ALBANY — Gov. Kathy Hochul’s first State of the State Address was as far-reaching and ambitious as those offered by her predecessors.
She mentioned a few initiatives specific to the Capital Region, including revitalizing the University at Albany into a nation-leading research and teaching facility with $500 million in annual research funding and building an offshore wind power industry that will have a key manufacturing facility in the Port of Albany.
But much of the agenda Hochul outlined is broader policy and program changes that address issues facing the entire state.
Reaction to her State of the State on Wednesday was prompt and varied, but two common threads quickly emerged: Almost everyone found something to like, or at least something positive to say, and almost everyone wanted to hear more.
“The devil is in the details,” said Assemblywoman Mary Beth Walsh, a Saratoga County Republican who was somewhat complimentary toward some aspects of Hochul’s speech.
Among the comments:
Heather Briccetti, president & CEO, The Business Council of New York State: “The Business Council applauds Governor Hochul’s initiatives to promote a stronger economy, increased private sector investments, and the creation of good-paying jobs. In particular, we were encouraged to see proposals for investments in economic development, small businesses relief, improved workforce development, and access to affordable childcare, among others.”
Jill Delaney, president and CEO, Discover Albany: “Today’s State of the State remarks by Gov. Hochul continue to position New York State and Albany County as a prime tourism destination for generations present and future. With the completion of the Albany Skyway project, the replacement of the Livingston Avenue Rail Bridge, and increased investments and state commitments in developing destination projects, there is no question that the future of Albany County as the center of tourism in the Capital Region remains bright. Increasing access to Albany County for visitors and tourists, in addition to creating new destinations for those to enjoy, fuels economic activity here in Albany County.”
Assemblymember Patricia Fahy, D-Albany: “Governor Kathy Hochul’s first State of the State address was powerful in two significant ways: It was the first delivered by a female governor in a glass ceiling-breaking moment, and it laid out a vision to help New York State’s families, small businesses, and workers rebuild — and I applaud her bold proposals.”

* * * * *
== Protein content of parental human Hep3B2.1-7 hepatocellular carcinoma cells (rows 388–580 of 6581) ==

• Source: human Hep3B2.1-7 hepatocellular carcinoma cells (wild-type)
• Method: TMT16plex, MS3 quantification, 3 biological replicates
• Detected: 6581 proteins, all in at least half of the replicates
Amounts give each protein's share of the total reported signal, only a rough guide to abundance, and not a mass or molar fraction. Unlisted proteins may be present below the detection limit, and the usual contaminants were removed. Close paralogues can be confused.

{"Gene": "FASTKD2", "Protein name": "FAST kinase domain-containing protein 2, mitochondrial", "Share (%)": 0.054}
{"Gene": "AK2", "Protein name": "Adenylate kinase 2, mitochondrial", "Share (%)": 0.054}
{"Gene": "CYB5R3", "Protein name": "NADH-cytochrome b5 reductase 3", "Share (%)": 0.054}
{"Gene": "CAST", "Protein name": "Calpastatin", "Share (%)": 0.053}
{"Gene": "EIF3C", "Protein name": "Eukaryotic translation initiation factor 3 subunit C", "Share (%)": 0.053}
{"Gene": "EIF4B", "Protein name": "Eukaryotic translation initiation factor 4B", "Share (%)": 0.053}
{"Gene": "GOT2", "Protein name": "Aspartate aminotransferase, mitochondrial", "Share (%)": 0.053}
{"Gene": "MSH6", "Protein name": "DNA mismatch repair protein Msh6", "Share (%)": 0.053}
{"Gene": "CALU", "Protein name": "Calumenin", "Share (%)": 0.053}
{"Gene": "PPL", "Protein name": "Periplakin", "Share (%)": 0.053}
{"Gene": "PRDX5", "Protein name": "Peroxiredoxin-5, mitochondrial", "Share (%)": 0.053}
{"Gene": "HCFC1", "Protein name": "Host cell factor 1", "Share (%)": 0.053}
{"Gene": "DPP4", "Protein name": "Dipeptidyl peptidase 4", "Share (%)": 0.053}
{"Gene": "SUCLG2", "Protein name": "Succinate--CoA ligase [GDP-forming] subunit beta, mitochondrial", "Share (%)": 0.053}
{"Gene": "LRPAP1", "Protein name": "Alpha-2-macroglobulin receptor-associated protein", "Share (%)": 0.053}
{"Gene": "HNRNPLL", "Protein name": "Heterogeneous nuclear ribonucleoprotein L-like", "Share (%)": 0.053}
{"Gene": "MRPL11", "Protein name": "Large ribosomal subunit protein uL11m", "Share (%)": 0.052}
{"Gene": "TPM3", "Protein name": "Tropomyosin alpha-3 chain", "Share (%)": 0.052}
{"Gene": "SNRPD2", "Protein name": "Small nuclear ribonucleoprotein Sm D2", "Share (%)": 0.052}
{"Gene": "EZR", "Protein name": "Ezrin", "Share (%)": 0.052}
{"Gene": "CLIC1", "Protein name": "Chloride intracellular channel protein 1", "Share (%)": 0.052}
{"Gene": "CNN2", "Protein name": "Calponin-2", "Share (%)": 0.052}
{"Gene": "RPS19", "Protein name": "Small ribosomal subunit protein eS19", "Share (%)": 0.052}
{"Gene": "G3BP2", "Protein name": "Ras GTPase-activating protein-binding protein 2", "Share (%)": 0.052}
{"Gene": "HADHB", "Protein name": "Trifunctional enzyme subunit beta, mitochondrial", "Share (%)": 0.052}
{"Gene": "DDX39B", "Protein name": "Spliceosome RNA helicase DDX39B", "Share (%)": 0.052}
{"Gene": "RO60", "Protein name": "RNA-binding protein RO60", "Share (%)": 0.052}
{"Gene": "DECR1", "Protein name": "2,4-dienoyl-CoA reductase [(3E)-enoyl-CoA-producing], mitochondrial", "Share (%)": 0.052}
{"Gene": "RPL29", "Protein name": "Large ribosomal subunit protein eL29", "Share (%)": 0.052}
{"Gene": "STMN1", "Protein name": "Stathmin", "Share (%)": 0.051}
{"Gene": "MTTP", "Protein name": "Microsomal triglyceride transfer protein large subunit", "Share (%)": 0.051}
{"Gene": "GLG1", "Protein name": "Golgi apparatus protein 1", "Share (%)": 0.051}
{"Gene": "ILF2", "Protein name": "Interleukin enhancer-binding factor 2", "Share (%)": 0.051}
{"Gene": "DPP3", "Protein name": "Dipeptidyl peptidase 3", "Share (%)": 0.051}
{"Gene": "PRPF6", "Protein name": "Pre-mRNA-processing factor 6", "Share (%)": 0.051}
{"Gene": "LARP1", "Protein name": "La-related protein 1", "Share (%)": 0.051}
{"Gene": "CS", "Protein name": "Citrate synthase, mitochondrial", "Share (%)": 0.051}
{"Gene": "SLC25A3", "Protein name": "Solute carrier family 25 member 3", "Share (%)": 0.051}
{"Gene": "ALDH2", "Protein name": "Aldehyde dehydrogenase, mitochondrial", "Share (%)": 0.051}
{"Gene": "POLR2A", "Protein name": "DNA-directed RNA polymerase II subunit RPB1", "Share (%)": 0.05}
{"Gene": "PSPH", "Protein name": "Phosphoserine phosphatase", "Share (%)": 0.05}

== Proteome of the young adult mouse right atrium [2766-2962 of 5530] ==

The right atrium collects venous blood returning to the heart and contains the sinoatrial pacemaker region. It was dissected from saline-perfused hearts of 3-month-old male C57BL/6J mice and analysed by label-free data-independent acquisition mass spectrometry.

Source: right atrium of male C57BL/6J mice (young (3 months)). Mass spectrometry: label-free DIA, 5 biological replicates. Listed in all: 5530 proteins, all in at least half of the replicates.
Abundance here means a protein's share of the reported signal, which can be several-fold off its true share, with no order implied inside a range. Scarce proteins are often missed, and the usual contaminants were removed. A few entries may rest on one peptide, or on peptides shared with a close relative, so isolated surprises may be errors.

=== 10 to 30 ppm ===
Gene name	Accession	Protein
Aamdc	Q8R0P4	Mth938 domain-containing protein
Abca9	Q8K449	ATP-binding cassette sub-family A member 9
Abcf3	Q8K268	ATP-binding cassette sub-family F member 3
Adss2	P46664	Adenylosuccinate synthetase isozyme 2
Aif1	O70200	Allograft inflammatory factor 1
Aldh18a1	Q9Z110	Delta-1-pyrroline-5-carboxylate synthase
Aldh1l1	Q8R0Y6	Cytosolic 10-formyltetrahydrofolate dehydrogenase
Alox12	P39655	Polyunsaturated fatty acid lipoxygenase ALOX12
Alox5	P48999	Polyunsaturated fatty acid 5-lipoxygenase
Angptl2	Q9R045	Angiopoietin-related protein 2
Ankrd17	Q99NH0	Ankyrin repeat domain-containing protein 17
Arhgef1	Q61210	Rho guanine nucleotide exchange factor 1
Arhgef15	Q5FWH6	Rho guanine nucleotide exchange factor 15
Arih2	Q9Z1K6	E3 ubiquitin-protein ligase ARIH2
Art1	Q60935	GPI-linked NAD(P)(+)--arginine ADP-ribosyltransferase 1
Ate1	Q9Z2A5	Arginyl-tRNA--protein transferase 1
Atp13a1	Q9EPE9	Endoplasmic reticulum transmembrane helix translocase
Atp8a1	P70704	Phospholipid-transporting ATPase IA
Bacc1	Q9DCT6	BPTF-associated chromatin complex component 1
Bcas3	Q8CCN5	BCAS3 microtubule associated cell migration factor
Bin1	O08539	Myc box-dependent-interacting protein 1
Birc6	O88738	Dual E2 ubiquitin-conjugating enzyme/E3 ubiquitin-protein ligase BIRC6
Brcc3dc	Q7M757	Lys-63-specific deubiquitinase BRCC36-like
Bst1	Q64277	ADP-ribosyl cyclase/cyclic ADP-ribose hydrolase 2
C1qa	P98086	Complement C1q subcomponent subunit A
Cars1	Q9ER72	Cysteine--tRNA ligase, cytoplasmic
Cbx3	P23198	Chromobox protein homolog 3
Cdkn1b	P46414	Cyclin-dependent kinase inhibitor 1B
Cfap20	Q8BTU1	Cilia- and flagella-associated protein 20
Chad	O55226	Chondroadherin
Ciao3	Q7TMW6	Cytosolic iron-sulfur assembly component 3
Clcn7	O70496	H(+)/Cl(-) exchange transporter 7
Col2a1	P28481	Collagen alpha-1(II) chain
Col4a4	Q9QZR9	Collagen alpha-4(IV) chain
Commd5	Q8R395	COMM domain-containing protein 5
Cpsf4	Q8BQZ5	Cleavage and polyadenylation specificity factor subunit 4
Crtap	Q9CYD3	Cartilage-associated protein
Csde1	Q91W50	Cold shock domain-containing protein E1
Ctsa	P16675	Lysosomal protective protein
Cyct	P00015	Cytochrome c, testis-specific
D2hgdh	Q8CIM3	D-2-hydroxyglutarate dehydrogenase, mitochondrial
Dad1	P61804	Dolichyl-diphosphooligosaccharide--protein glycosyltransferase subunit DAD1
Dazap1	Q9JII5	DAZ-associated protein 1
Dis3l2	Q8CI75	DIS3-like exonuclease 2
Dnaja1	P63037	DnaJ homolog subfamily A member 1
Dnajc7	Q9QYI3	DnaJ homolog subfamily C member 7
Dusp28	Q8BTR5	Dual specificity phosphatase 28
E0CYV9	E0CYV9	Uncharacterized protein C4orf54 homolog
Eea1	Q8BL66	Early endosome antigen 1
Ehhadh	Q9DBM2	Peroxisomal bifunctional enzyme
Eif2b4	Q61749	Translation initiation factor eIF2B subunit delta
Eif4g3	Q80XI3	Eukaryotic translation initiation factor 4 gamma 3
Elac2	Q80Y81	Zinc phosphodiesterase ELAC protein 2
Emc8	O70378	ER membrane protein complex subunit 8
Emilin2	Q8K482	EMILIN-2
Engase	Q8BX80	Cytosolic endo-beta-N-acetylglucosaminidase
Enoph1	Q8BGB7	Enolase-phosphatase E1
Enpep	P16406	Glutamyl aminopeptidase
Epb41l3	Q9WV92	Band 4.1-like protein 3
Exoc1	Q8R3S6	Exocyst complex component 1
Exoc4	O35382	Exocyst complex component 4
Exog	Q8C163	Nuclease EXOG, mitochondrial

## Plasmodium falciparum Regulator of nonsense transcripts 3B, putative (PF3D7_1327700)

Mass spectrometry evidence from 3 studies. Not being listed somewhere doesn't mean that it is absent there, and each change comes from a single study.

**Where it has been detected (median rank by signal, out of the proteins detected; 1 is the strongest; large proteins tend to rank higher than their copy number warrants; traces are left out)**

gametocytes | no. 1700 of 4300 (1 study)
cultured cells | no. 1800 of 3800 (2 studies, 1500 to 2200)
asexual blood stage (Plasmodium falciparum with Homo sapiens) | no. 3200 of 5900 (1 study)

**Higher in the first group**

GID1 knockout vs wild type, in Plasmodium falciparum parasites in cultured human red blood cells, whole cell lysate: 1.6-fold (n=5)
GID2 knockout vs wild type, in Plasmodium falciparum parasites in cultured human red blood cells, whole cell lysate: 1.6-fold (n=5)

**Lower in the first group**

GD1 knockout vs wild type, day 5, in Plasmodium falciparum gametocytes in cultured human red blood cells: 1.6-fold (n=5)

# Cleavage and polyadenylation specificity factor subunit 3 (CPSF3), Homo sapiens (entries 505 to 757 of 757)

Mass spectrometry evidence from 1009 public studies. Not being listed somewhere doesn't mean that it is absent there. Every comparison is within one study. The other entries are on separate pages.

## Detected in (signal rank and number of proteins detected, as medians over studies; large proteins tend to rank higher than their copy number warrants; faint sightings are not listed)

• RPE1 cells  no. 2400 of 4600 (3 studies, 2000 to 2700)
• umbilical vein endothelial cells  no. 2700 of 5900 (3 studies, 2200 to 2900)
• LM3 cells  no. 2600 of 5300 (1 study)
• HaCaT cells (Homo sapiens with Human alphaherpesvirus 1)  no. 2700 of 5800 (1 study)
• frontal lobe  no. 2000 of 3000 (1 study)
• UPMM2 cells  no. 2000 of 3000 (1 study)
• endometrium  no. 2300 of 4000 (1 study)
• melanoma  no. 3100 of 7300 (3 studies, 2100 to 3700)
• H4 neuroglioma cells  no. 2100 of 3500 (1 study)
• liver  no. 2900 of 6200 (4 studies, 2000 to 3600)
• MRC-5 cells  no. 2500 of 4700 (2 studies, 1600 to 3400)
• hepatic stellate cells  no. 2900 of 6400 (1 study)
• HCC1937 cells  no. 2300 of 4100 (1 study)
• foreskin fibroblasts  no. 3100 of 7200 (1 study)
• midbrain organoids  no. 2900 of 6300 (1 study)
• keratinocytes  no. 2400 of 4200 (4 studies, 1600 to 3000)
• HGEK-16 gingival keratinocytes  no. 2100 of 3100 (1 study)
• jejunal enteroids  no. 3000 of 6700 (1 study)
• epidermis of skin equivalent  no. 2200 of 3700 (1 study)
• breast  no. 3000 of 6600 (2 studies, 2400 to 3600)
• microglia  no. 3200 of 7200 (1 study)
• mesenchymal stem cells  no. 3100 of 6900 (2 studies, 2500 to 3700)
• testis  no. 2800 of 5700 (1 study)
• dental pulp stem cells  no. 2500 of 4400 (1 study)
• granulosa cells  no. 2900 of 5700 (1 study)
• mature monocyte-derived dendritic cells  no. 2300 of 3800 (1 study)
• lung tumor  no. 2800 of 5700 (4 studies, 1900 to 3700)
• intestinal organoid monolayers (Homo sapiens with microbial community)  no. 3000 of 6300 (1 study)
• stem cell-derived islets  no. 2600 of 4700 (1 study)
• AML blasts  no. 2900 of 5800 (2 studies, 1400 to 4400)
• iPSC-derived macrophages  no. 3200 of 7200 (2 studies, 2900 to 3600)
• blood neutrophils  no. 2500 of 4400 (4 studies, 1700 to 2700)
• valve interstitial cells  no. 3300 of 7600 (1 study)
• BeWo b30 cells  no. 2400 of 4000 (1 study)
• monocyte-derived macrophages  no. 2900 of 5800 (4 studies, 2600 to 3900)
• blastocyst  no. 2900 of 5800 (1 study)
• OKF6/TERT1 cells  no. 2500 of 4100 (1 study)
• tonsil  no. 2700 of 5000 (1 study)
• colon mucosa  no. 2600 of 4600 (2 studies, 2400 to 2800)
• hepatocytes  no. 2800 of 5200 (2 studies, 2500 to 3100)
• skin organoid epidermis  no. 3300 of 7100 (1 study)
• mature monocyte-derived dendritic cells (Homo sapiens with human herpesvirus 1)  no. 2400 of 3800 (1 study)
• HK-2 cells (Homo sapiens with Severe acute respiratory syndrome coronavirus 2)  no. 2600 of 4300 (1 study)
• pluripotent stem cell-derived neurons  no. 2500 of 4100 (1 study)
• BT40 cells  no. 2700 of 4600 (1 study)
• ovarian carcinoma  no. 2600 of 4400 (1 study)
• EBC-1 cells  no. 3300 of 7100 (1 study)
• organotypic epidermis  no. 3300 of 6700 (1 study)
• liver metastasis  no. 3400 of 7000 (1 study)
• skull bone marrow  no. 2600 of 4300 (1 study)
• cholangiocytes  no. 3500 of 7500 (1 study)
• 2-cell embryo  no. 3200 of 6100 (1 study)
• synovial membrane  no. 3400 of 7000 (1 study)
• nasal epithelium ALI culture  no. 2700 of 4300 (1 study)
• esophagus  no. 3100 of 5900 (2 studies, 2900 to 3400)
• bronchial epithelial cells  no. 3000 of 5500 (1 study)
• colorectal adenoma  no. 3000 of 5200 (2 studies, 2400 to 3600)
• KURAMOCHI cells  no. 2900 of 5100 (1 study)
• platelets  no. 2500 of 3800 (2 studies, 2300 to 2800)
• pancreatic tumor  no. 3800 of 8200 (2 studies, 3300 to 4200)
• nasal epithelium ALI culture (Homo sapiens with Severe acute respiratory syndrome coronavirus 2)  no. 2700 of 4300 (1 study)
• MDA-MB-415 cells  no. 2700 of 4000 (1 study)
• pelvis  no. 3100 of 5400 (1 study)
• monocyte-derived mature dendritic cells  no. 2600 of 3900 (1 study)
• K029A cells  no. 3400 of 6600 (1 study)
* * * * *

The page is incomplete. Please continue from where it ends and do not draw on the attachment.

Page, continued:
State Sen. Michelle Hinchey, D-Saugerties: “From tax relief for middle-class New Yorkers to broadband expansion and small business support to local job creation to supporting frontline and healthcare workers and investments in affordable housing — this address was a step in the right direction in revitalizing our state.”
Iroquois Healthcare Association, Clifton Park: “While IHA and our member hospitals await the full details of these proposals, we are buoyed by having a partner in the Executive Branch that has recognized the needs of our Upstate and rural hospitals.”
Peter M. Iwanowicz, executive director, Environmental Advocates NY: “The nation desperately needs New York to demonstrate environmental leadership. Gov. Hochul’s State of the State address set an optimistic tone that her administration is up to the task. Particularly encouraging was the governor’s call to protect wetlands as well as her plans to further electrify our economy with electric school buses, an all-electric state fleet, building out charging infrastructure, zero emission buildings, and the phase-out of fossil fuel infrastructure.”
William C. Janeway, executive director, Adirondack Council: “We agree 100% with the governor’s bold statement that ‘We are in a climate crisis and we need to act like it.’ We were also reassured by her statement that she wants to invest in better safeguards for the Adirondack and Catskill Forest Preserves, to protect them from overuse.”
Sen. Daphne Jordan, D-Halfmoon: “Gov. Hochul took some policies straight from our Senate Republican playbook, namely delivering tax relief for small businesses, providing property tax rebates for homeowners, strengthening critical infrastructure, and enacting term limits. In addition, the governor called for creating a new, independent state ethics commission to replace JCOPE, which has been an utter failure. These are all good ideas that deserve strong, bipartisan support. It was disappointing that absent from Gov. Hochul’s address today was any mention of the number one public safety challenge facing New Yorkers: the urgent need to repeal the Democrats’ disastrous and dangerous bail ‘reform’ law that’s allowed criminals to roam free and re-offend.”